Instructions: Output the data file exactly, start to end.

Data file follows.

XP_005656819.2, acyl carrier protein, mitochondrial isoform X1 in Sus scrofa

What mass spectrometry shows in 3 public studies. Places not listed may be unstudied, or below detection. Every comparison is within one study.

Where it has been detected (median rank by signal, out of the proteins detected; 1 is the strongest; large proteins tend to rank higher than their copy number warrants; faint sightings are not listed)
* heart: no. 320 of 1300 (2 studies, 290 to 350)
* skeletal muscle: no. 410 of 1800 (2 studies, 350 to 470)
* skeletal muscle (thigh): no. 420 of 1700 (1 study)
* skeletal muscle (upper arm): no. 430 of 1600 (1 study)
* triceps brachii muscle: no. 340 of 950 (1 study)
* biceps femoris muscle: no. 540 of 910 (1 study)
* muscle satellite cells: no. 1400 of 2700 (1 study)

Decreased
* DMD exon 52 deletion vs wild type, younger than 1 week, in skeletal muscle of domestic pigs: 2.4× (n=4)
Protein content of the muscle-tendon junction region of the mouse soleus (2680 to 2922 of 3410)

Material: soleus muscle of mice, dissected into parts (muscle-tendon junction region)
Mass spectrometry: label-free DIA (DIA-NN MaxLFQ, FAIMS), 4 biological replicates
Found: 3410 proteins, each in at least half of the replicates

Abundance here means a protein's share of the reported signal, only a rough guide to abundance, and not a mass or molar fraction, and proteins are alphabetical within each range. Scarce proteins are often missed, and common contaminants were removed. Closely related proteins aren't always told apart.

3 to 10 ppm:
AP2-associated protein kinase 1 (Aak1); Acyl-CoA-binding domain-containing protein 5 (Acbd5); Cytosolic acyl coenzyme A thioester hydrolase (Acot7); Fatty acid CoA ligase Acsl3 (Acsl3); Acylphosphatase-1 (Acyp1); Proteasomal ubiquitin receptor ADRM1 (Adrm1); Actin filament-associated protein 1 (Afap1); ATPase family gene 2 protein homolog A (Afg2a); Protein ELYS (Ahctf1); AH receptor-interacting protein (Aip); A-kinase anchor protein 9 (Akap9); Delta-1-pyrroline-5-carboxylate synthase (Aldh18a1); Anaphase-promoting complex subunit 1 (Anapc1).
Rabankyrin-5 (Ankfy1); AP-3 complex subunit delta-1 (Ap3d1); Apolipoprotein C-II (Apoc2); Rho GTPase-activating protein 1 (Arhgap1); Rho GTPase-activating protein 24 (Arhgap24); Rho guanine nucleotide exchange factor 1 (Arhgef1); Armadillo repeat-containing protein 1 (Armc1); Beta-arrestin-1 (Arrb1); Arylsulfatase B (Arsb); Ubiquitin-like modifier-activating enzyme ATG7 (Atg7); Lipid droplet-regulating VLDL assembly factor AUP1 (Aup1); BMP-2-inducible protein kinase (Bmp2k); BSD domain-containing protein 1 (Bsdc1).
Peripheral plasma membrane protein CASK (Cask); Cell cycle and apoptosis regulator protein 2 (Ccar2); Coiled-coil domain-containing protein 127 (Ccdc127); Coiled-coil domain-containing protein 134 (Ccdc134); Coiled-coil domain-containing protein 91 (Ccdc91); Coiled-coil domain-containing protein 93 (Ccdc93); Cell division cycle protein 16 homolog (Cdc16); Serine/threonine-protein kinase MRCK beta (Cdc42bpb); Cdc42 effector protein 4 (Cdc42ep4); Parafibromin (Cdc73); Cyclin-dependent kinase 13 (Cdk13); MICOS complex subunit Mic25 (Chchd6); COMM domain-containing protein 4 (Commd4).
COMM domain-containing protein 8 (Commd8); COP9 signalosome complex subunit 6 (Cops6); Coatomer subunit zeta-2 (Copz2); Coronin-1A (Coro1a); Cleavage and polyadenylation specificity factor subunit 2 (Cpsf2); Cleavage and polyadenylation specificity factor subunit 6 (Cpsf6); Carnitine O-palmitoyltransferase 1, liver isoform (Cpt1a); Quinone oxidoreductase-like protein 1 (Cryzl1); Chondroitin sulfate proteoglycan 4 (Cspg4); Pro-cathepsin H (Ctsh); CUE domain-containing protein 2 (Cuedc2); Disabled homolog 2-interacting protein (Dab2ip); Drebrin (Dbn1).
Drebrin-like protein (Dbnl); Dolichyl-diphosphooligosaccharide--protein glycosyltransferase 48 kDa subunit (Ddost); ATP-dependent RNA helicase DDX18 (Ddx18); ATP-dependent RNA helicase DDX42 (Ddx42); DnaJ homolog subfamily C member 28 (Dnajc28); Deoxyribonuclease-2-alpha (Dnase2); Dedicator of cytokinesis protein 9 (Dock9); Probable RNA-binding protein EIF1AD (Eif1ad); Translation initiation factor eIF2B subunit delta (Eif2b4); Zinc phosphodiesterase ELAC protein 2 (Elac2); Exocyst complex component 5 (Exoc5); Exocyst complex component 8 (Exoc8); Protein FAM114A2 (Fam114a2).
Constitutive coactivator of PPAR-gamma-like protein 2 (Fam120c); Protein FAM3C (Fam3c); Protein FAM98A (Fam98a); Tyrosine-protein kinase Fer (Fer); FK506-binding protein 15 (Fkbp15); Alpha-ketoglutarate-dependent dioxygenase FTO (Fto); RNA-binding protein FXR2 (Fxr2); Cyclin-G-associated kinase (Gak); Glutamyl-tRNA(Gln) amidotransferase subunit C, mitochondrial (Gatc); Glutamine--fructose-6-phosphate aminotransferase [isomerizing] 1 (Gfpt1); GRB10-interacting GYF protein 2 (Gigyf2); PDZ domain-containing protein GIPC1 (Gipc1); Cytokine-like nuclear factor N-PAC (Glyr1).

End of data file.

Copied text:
XP_005656819.2, acyl carrier protein, mitochondrial isoform X1 in Sus scrofa

What mass spectrometry shows in 3 public studies. Places not listed may be unstudied, or below detection. Every comparison is within one study.

Where it has been detected (median rank by signal, out of the proteins detected; 1 is the strongest; large proteins tend to rank higher than their copy number warrants; faint sightings are not listed)
* heart: no. 320 of 1300 (2 studies, 290 to 350)
* skeletal muscle: no. 410 of 1800 (2 studies, 350 to 470)
* skeletal muscle (thigh): no. 420 of 1700 (1 study)
* skeletal muscle (upper arm): no. 430 of 1600 (1 study)
* triceps brachii muscle: no. 340 of 950 (1 study)
* biceps femoris muscle: no. 540 of 910 (1 study)
* muscle satellite cells: no. 1400 of 2700 (1 study)

Decreased
* DMD exon 52 deletion vs wild type, younger than 1 week, in skeletal muscle of domestic pigs: 2.4× (n=4)
Protein content of the muscle-tendon junction region of the mouse soleus (2680 to 2922 of 3410)

Material: soleus muscle of mice, dissected into parts (muscle-tendon junction region)
Mass spectrometry: label-free DIA (DIA-NN MaxLFQ, FAIMS), 4 biological replicates
Found: 3410 proteins, each in at least half of the replicates

Abundance here means a protein's share of the reported signal, only a rough guide to abundance, and not a mass or molar fraction, and proteins are alphabetical within each range. Scarce proteins are often missed, and common contaminants were removed. Closely related proteins aren't always told apart.

3 to 10 ppm:
AP2-associated protein kinase 1 (Aak1); Acyl-CoA-binding domain-containing protein 5 (Acbd5); Cytosolic acyl coenzyme A thioester hydrolase (Acot7); Fatty acid CoA ligase Acsl3 (Acsl3); Acylphosphatase-1 (Acyp1); Proteasomal ubiquitin receptor ADRM1 (Adrm1); Actin filament-associated protein 1 (Afap1); ATPase family gene 2 protein homolog A (Afg2a); Protein ELYS (Ahctf1); AH receptor-interacting protein (Aip); A-kinase anchor protein 9 (Akap9); Delta-1-pyrroline-5-carboxylate synthase (Aldh18a1); Anaphase-promoting complex subunit 1 (Anapc1).
Rabankyrin-5 (Ankfy1); AP-3 complex subunit delta-1 (Ap3d1); Apolipoprotein C-II (Apoc2); Rho GTPase-activating protein 1 (Arhgap1); Rho GTPase-activating protein 24 (Arhgap24); Rho guanine nucleotide exchange factor 1 (Arhgef1); Armadillo repeat-containing protein 1 (Armc1); Beta-arrestin-1 (Arrb1); Arylsulfatase B (Arsb); Ubiquitin-like modifier-activating enzyme ATG7 (Atg7); Lipid droplet-regulating VLDL assembly factor AUP1 (Aup1); BMP-2-inducible protein kinase (Bmp2k); BSD domain-containing protein 1 (Bsdc1).
Peripheral plasma membrane protein CASK (Cask); Cell cycle and apoptosis regulator protein 2 (Ccar2); Coiled-coil domain-containing protein 127 (Ccdc127); Coiled-coil domain-containing protein 134 (Ccdc134); Coiled-coil domain-containing protein 91 (Ccdc91); Coiled-coil domain-containing protein 93 (Ccdc93); Cell division cycle protein 16 homolog (Cdc16); Serine/threonine-protein kinase MRCK beta (Cdc42bpb); Cdc42 effector protein 4 (Cdc42ep4); Parafibromin (Cdc73); Cyclin-dependent kinase 13 (Cdk13); MICOS complex subunit Mic25 (Chchd6); COMM domain-containing protein 4 (Commd4).
COMM domain-containing protein 8 (Commd8); COP9 signalosome complex subunit 6 (Cops6); Coatomer subunit zeta-2 (Copz2); Coronin-1A (Coro1a); Cleavage and polyadenylation specificity factor subunit 2 (Cpsf2); Cleavage and polyadenylation specificity factor subunit 6 (Cpsf6); Carnitine O-palmitoyltransferase 1, liver isoform (Cpt1a); Quinone oxidoreductase-like protein 1 (Cryzl1); Chondroitin sulfate proteoglycan 4 (Cspg4); Pro-cathepsin H (Ctsh); CUE domain-containing protein 2 (Cuedc2); Disabled homolog 2-interacting protein (Dab2ip); Drebrin (Dbn1).
Drebrin-like protein (Dbnl); Dolichyl-diphosphooligosaccharide--protein glycosyltransferase 48 kDa subunit (Ddost); ATP-dependent RNA helicase DDX18 (Ddx18); ATP-dependent RNA helicase DDX42 (Ddx42); DnaJ homolog subfamily C member 28 (Dnajc28); Deoxyribonuclease-2-alpha (Dnase2); Dedicator of cytokinesis protein 9 (Dock9); Probable RNA-binding protein EIF1AD (Eif1ad); Translation initiation factor eIF2B subunit delta (Eif2b4); Zinc phosphodiesterase ELAC protein 2 (Elac2); Exocyst complex component 5 (Exoc5); Exocyst complex component 8 (Exoc8); Protein FAM114A2 (Fam114a2).
Constitutive coactivator of PPAR-gamma-like protein 2 (Fam120c); Protein FAM3C (Fam3c); Protein FAM98A (Fam98a); Tyrosine-protein kinase Fer (Fer); FK506-binding protein 15 (Fkbp15); Alpha-ketoglutarate-dependent dioxygenase FTO (Fto); RNA-binding protein FXR2 (Fxr2); Cyclin-G-associated kinase (Gak); Glutamyl-tRNA(Gln) amidotransferase subunit C, mitochondrial (Gatc); Glutamine--fructose-6-phosphate aminotransferase [isomerizing] 1 (Gfpt1); GRB10-interacting GYF protein 2 (Gigyf2); PDZ domain-containing protein GIPC1 (Gipc1); Cytokine-like nuclear factor N-PAC (Glyr1).